AKQA Launches Global Radio Station, WFH-FM, During Pandemic

Broadcasting hope amid COVID-19

We're working from home thanks to the coronavirus pandemic … let's start a radio station!

Staffers at creative agency AKQA in Melbourne did just that, launching WFH-FM (the WFH is short for "work from home," of course) on March 16. So far, in addition to Melbourne, offices in Sydney, London and San Francisco have contributed. Nearly 300 team members tune in each day on the web or via mobile browsers from Australia, New Zealand, Europe, the U.S., UAE and Oman.

A few weeks back, as it became clear employees would work from home, AKQA concierge Jessica Day developed the radio station concept with creative director Adam Grant. Promoting inclusion, social interaction and creative initiative, the pair serve as station managers, shepherding content into the rotation and ensuring everything flows smoothly.

"As humans, we strive to identify and have a sense of belonging in a community, and this has been a great way to stay connected," Day tells Muse.

She and Grant knew the close-knit Melbourne staff would embrace WFH-FM, but the response across the agency's far-flung network came as delightful surprise.

Bonding at scale, across geographies, has "definitely been one of the best things about this project," Grant says. "I've had so many conversations with so many fellow AKQA-ers over the past couple of weeks that I never would have had otherwise—both within Melbourne and abroad. This has become a great way for us to share and communicate in an entirely new way. No doubt this project will lead to many more collaborations and friendships."

Barnaby Matthews, the shop's barista in Melbourne and also a singer/songwriter, kicks off the broadcast day on "Mornings With Barnz" at 8 a.m. local time:

Felix Lawi, principle QA engineer in Melbourne and also a classically trained pianist, scored a hit on Barnz's show with his redefinition of Chopin's "Fantasie":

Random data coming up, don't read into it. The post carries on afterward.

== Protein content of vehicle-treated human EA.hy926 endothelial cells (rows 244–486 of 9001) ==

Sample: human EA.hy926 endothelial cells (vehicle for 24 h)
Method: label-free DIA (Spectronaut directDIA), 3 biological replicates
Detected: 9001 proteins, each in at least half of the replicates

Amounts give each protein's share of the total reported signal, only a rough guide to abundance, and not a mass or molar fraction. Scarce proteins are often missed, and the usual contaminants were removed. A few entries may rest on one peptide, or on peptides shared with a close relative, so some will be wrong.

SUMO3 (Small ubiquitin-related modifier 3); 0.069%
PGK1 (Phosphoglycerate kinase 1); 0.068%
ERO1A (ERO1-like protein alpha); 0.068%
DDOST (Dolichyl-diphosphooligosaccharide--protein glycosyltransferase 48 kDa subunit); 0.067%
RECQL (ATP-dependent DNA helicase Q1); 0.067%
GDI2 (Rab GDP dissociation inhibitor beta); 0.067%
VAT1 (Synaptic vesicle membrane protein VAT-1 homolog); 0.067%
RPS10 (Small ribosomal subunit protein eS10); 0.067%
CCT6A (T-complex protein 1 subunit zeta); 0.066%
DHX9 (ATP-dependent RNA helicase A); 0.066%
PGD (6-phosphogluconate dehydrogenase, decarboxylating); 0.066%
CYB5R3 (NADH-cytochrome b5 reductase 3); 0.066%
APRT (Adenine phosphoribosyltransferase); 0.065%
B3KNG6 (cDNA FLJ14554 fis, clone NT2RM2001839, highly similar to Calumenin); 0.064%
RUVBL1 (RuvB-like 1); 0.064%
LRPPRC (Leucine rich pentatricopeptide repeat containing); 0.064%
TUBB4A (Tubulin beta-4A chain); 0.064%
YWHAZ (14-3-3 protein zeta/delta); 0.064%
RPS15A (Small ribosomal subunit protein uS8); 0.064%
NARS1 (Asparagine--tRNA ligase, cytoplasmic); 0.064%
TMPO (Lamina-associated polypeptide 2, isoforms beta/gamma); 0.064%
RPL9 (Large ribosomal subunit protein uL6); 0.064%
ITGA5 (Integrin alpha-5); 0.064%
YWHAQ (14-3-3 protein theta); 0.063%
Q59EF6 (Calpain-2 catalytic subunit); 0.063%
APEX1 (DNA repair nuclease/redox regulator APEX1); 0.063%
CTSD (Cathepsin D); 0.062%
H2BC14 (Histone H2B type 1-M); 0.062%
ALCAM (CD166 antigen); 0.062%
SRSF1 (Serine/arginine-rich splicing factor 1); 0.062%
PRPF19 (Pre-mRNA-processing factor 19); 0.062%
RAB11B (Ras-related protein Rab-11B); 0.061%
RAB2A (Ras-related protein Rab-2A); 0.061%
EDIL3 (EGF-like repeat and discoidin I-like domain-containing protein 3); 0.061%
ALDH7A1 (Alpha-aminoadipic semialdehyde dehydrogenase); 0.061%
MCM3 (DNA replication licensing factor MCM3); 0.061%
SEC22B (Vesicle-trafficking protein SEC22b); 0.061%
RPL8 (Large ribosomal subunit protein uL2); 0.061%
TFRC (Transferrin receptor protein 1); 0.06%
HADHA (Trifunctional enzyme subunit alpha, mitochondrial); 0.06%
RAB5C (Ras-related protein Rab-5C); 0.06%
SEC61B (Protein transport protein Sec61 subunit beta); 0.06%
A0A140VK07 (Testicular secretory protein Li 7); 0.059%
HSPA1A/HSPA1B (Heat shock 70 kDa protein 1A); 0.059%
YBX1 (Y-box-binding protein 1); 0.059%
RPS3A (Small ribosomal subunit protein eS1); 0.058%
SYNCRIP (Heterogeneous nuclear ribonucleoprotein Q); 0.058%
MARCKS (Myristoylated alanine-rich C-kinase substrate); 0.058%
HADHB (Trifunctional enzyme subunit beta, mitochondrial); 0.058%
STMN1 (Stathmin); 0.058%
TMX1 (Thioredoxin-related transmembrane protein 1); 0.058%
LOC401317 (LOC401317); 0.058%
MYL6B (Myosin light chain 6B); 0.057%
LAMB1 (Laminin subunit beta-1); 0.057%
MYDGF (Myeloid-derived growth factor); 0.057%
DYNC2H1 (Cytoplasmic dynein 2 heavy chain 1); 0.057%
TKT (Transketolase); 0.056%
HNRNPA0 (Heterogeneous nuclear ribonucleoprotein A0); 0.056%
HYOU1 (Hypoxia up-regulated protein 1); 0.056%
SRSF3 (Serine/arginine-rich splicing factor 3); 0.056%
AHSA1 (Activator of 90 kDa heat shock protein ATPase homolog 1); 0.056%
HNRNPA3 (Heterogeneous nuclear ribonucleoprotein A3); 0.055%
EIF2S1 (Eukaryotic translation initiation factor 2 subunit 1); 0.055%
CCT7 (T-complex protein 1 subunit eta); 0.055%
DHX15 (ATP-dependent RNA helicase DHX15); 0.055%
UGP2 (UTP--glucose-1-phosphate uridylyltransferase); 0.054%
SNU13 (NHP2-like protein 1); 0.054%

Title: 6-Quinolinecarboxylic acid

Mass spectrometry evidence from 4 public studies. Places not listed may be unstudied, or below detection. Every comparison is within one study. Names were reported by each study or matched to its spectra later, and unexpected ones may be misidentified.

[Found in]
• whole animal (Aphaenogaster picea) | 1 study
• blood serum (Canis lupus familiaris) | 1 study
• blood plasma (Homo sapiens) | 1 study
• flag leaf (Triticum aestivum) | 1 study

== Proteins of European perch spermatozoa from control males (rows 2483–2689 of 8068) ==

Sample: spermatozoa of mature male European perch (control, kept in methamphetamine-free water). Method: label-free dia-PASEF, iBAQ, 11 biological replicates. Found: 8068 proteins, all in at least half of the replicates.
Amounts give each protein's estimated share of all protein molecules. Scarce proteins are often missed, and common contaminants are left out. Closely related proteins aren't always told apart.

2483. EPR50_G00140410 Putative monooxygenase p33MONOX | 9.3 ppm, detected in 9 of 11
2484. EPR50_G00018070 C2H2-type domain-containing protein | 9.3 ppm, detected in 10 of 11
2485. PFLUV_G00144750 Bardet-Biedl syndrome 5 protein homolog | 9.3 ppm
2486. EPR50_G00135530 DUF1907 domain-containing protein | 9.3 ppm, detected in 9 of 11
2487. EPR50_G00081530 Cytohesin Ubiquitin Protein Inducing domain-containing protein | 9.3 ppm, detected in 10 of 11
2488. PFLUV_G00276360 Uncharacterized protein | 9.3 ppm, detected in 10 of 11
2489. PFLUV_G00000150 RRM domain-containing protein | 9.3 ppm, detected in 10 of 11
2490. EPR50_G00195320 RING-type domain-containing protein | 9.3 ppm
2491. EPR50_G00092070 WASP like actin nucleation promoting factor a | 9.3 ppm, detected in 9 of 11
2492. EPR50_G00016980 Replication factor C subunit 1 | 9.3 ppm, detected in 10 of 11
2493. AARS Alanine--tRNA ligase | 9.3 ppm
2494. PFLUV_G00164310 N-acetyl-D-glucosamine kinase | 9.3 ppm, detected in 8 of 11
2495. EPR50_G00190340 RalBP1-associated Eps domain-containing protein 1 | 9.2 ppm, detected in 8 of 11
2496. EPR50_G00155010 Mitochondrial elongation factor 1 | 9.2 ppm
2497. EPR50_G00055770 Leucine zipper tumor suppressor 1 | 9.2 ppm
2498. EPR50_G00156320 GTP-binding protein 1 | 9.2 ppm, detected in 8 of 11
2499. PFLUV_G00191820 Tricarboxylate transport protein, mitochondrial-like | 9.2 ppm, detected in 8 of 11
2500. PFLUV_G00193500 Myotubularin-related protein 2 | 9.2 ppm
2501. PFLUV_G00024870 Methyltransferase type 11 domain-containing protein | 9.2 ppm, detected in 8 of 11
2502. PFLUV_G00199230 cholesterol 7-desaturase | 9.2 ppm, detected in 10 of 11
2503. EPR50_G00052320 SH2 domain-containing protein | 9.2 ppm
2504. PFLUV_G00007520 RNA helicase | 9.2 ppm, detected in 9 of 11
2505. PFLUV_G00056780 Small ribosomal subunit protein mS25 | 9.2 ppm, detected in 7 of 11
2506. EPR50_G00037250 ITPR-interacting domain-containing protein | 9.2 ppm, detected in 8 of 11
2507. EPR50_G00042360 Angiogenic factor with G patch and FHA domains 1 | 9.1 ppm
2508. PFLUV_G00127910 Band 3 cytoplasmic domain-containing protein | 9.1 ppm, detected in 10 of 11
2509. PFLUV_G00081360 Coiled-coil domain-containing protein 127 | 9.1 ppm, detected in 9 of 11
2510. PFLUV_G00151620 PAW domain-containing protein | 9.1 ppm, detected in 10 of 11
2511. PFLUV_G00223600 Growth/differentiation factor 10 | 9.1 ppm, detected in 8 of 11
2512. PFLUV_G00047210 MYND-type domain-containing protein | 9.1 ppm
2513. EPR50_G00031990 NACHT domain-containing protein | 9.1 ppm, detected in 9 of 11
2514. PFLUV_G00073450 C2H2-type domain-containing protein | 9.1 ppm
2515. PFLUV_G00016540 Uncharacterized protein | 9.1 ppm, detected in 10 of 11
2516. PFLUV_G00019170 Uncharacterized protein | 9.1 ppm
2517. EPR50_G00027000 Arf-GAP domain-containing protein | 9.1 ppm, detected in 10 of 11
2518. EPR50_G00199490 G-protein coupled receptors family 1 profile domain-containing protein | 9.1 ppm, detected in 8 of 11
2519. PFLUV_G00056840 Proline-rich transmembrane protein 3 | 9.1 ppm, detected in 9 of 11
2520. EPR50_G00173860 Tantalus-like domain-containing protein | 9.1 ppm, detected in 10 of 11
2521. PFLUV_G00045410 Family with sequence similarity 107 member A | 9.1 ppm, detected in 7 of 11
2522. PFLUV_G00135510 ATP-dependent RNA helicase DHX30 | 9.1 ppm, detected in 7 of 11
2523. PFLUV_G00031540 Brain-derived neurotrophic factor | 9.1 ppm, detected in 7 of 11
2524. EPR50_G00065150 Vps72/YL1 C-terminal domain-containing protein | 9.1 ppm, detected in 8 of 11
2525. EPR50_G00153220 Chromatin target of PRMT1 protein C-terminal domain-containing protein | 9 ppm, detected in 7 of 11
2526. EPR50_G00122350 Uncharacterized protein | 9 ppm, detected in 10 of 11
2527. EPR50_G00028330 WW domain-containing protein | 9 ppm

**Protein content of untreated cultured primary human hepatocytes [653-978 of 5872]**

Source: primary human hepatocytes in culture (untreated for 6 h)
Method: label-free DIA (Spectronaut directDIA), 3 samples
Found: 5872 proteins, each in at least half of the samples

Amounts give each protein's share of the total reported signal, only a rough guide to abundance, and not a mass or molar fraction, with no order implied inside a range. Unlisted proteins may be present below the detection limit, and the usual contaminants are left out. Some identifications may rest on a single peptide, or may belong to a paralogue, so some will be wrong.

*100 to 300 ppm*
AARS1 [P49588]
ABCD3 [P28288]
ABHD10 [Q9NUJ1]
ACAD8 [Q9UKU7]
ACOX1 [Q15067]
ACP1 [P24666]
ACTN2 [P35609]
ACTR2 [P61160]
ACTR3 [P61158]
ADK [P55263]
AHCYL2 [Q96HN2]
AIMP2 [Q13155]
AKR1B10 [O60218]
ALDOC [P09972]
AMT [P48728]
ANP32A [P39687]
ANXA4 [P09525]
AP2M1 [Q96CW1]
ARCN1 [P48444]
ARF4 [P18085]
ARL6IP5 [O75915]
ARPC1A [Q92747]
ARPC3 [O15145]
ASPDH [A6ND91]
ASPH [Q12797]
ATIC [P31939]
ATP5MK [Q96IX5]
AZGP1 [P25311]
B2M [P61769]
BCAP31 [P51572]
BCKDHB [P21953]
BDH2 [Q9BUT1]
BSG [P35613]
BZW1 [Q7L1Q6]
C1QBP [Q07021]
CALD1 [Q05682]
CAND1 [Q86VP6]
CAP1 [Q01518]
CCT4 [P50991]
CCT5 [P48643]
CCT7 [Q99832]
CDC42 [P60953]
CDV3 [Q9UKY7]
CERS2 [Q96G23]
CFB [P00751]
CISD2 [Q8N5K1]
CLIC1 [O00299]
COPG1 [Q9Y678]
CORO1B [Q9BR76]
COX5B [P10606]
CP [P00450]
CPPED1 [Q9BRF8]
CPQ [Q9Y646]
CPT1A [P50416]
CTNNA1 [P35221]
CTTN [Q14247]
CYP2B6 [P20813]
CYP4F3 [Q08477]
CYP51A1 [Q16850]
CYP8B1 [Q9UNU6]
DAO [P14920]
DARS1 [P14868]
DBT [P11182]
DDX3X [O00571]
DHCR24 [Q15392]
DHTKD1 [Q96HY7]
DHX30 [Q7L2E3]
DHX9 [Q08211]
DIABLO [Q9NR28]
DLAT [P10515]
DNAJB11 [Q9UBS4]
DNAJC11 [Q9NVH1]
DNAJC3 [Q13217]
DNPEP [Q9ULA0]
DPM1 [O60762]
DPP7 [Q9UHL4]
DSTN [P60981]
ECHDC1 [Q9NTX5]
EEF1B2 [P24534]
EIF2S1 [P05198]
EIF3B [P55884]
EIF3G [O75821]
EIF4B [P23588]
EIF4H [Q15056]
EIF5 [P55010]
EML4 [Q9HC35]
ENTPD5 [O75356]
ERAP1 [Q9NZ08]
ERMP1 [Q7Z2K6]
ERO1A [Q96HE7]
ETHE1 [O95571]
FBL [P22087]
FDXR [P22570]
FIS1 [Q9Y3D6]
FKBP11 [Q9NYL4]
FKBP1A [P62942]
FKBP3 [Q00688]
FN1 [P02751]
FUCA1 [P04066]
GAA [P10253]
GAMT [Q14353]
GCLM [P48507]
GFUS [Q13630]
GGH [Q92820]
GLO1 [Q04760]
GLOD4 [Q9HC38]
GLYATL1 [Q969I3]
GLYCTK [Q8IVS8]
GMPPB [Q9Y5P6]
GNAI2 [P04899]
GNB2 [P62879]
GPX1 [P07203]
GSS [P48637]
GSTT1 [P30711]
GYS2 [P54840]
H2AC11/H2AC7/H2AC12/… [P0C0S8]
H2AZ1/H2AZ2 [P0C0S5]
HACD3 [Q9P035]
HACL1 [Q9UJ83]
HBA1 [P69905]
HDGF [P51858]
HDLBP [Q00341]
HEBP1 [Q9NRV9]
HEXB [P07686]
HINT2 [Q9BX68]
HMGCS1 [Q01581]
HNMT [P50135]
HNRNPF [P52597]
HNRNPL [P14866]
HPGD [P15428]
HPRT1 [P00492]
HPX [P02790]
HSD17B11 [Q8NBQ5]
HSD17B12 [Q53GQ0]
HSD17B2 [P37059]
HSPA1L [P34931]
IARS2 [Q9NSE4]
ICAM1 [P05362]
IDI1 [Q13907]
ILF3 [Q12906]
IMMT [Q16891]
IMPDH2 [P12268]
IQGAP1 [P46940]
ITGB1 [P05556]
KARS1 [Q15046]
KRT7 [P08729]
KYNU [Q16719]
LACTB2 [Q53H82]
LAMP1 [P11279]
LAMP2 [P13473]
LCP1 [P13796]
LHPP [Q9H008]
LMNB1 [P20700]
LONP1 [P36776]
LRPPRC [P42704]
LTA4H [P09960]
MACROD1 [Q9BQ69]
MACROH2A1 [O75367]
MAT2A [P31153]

"He recorded himself at home—the love online after everyone heard Felix play was heartwarming," Day recalls. (A Slack channel accompanies the broadcasts, facilitating instant feedback and music requests.)

Here's a friendly reminder from lunchtime DJ Jacob Spaccavento, a media staffer in Sydney, about everyone's favorite pandemic pastime, hand-washing:

"We're currently broadcasting on a platform which allows us to easily on-board DJs and set them up to stream," says Grant. "Depending on what kind of content is being produced—live DJing, talkback content or interviews—there are different software packages available. Most of the software is free and relatively easy to use, so if anyone is keen to broadcast, we can usually set them up within a couple of hours. Some team members have studios at home, so luckily they can manage live shows with their own equipment."

Beyond the obvious advantages of morale boosting and making home-based agency work more palatable, Grant and Day believe the project has taken on a deeper and lasting significance.

"I can definitely see a place for WFH-FM in a post-corona future," says Grant. "These last few weeks have woken us up to the importance of community and informal exchange in the work we do. Even when we're all able to return to the same physical place, there's something about the spirit of radio that will be hard to walk away from. It's helped us all to know each other better, and given us a sense of purpose and community in a time where we need those things more than ever."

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